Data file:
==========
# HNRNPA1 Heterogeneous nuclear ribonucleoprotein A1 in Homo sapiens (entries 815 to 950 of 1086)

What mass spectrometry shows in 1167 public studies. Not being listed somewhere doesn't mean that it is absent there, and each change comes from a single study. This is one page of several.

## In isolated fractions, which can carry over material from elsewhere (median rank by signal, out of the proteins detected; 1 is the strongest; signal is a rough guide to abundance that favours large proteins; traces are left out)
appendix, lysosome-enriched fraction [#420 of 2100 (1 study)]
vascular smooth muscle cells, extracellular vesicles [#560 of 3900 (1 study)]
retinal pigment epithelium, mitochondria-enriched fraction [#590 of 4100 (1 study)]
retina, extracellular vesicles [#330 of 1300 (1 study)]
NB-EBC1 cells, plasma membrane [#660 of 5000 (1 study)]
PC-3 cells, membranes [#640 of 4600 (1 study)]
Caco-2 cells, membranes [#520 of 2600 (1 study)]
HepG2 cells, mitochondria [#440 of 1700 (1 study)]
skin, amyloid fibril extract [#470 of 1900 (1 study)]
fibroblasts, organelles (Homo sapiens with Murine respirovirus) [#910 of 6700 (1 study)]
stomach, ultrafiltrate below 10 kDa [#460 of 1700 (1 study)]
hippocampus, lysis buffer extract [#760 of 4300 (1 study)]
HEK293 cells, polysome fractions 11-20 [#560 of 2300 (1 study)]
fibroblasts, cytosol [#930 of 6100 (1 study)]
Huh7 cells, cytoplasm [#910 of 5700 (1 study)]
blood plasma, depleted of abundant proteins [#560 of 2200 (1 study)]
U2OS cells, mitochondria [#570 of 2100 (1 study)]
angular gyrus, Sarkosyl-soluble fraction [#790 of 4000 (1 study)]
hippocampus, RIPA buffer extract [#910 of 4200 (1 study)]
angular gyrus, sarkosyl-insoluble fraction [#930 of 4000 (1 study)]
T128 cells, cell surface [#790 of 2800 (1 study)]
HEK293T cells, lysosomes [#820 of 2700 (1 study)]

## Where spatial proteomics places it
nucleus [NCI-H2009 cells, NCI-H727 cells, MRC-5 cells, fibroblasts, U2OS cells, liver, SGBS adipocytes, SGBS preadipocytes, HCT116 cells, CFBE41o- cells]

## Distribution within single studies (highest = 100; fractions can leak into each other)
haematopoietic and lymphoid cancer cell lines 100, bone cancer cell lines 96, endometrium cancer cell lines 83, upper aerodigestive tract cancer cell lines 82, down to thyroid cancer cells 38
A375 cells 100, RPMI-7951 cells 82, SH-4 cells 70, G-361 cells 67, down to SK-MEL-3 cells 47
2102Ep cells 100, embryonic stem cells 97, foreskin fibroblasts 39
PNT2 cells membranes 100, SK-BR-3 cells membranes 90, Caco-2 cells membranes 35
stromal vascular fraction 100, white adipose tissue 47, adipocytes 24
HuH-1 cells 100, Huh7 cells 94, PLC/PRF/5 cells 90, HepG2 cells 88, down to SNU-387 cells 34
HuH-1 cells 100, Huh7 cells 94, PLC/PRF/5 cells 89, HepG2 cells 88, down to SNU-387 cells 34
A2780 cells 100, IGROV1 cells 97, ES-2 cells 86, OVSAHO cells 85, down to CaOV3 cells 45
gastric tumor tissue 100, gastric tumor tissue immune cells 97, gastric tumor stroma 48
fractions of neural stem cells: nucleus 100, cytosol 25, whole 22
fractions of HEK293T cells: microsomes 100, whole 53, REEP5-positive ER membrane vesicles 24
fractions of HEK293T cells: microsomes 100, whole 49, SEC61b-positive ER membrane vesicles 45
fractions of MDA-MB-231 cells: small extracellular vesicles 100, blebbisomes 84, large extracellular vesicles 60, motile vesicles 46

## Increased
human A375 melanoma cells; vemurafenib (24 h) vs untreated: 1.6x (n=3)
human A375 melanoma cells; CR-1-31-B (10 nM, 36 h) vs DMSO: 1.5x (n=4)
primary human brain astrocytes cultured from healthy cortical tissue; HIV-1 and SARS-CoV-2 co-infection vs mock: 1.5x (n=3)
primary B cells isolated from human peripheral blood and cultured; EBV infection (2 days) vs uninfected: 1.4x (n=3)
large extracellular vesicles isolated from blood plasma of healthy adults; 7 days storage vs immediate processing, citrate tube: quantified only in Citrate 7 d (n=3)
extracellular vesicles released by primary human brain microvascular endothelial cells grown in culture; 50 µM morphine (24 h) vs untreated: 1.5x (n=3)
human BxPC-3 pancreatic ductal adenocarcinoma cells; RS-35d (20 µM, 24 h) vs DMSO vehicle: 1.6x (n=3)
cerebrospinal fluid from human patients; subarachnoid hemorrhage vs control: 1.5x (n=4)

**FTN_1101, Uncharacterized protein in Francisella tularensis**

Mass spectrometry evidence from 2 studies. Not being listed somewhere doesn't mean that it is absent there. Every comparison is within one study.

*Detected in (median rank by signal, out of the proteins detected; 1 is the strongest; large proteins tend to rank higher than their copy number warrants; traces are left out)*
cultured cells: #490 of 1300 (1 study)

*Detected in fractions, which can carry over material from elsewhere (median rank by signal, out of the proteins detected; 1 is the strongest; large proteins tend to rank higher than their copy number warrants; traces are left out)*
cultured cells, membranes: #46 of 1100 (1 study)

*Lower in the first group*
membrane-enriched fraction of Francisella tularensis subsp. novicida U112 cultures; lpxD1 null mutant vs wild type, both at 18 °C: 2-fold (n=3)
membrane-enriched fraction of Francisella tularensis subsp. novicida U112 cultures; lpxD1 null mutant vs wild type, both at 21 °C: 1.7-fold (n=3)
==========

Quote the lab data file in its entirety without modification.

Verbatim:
# HNRNPA1 Heterogeneous nuclear ribonucleoprotein A1 in Homo sapiens (entries 815 to 950 of 1086)

What mass spectrometry shows in 1167 public studies. Not being listed somewhere doesn't mean that it is absent there, and each change comes from a single study. This is one page of several.

## In isolated fractions, which can carry over material from elsewhere (median rank by signal, out of the proteins detected; 1 is the strongest; signal is a rough guide to abundance that favours large proteins; traces are left out)
appendix, lysosome-enriched fraction [#420 of 2100 (1 study)]
vascular smooth muscle cells, extracellular vesicles [#560 of 3900 (1 study)]
retinal pigment epithelium, mitochondria-enriched fraction [#590 of 4100 (1 study)]
retina, extracellular vesicles [#330 of 1300 (1 study)]
NB-EBC1 cells, plasma membrane [#660 of 5000 (1 study)]
PC-3 cells, membranes [#640 of 4600 (1 study)]
Caco-2 cells, membranes [#520 of 2600 (1 study)]
HepG2 cells, mitochondria [#440 of 1700 (1 study)]
skin, amyloid fibril extract [#470 of 1900 (1 study)]
fibroblasts, organelles (Homo sapiens with Murine respirovirus) [#910 of 6700 (1 study)]
stomach, ultrafiltrate below 10 kDa [#460 of 1700 (1 study)]
hippocampus, lysis buffer extract [#760 of 4300 (1 study)]
HEK293 cells, polysome fractions 11-20 [#560 of 2300 (1 study)]
fibroblasts, cytosol [#930 of 6100 (1 study)]
Huh7 cells, cytoplasm [#910 of 5700 (1 study)]
blood plasma, depleted of abundant proteins [#560 of 2200 (1 study)]
U2OS cells, mitochondria [#570 of 2100 (1 study)]
angular gyrus, Sarkosyl-soluble fraction [#790 of 4000 (1 study)]
hippocampus, RIPA buffer extract [#910 of 4200 (1 study)]
angular gyrus, sarkosyl-insoluble fraction [#930 of 4000 (1 study)]
T128 cells, cell surface [#790 of 2800 (1 study)]
HEK293T cells, lysosomes [#820 of 2700 (1 study)]

## Where spatial proteomics places it
nucleus [NCI-H2009 cells, NCI-H727 cells, MRC-5 cells, fibroblasts, U2OS cells, liver, SGBS adipocytes, SGBS preadipocytes, HCT116 cells, CFBE41o- cells]

## Distribution within single studies (highest = 100; fractions can leak into each other)
haematopoietic and lymphoid cancer cell lines 100, bone cancer cell lines 96, endometrium cancer cell lines 83, upper aerodigestive tract cancer cell lines 82, down to thyroid cancer cells 38
A375 cells 100, RPMI-7951 cells 82, SH-4 cells 70, G-361 cells 67, down to SK-MEL-3 cells 47
2102Ep cells 100, embryonic stem cells 97, foreskin fibroblasts 39
PNT2 cells membranes 100, SK-BR-3 cells membranes 90, Caco-2 cells membranes 35
stromal vascular fraction 100, white adipose tissue 47, adipocytes 24
HuH-1 cells 100, Huh7 cells 94, PLC/PRF/5 cells 90, HepG2 cells 88, down to SNU-387 cells 34
HuH-1 cells 100, Huh7 cells 94, PLC/PRF/5 cells 89, HepG2 cells 88, down to SNU-387 cells 34
A2780 cells 100, IGROV1 cells 97, ES-2 cells 86, OVSAHO cells 85, down to CaOV3 cells 45
gastric tumor tissue 100, gastric tumor tissue immune cells 97, gastric tumor stroma 48
fractions of neural stem cells: nucleus 100, cytosol 25, whole 22
fractions of HEK293T cells: microsomes 100, whole 53, REEP5-positive ER membrane vesicles 24
fractions of HEK293T cells: microsomes 100, whole 49, SEC61b-positive ER membrane vesicles 45
fractions of MDA-MB-231 cells: small extracellular vesicles 100, blebbisomes 84, large extracellular vesicles 60, motile vesicles 46

## Increased
human A375 melanoma cells; vemurafenib (24 h) vs untreated: 1.6x (n=3)
human A375 melanoma cells; CR-1-31-B (10 nM, 36 h) vs DMSO: 1.5x (n=4)
primary human brain astrocytes cultured from healthy cortical tissue; HIV-1 and SARS-CoV-2 co-infection vs mock: 1.5x (n=3)
primary B cells isolated from human peripheral blood and cultured; EBV infection (2 days) vs uninfected: 1.4x (n=3)
large extracellular vesicles isolated from blood plasma of healthy adults; 7 days storage vs immediate processing, citrate tube: quantified only in Citrate 7 d (n=3)
extracellular vesicles released by primary human brain microvascular endothelial cells grown in culture; 50 µM morphine (24 h) vs untreated: 1.5x (n=3)
human BxPC-3 pancreatic ductal adenocarcinoma cells; RS-35d (20 µM, 24 h) vs DMSO vehicle: 1.6x (n=3)
cerebrospinal fluid from human patients; subarachnoid hemorrhage vs control: 1.5x (n=4)

**FTN_1101, Uncharacterized protein in Francisella tularensis**

Mass spectrometry evidence from 2 studies. Not being listed somewhere doesn't mean that it is absent there. Every comparison is within one study.

*Detected in (median rank by signal, out of the proteins detected; 1 is the strongest; large proteins tend to rank higher than their copy number warrants; traces are left out)*
cultured cells: #490 of 1300 (1 study)

*Detected in fractions, which can carry over material from elsewhere (median rank by signal, out of the proteins detected; 1 is the strongest; large proteins tend to rank higher than their copy number warrants; traces are left out)*
cultured cells, membranes: #46 of 1100 (1 study)

*Lower in the first group*
membrane-enriched fraction of Francisella tularensis subsp. novicida U112 cultures; lpxD1 null mutant vs wild type, both at 18 °C: 2-fold (n=3)
membrane-enriched fraction of Francisella tularensis subsp. novicida U112 cultures; lpxD1 null mutant vs wild type, both at 21 °C: 1.7-fold (n=3)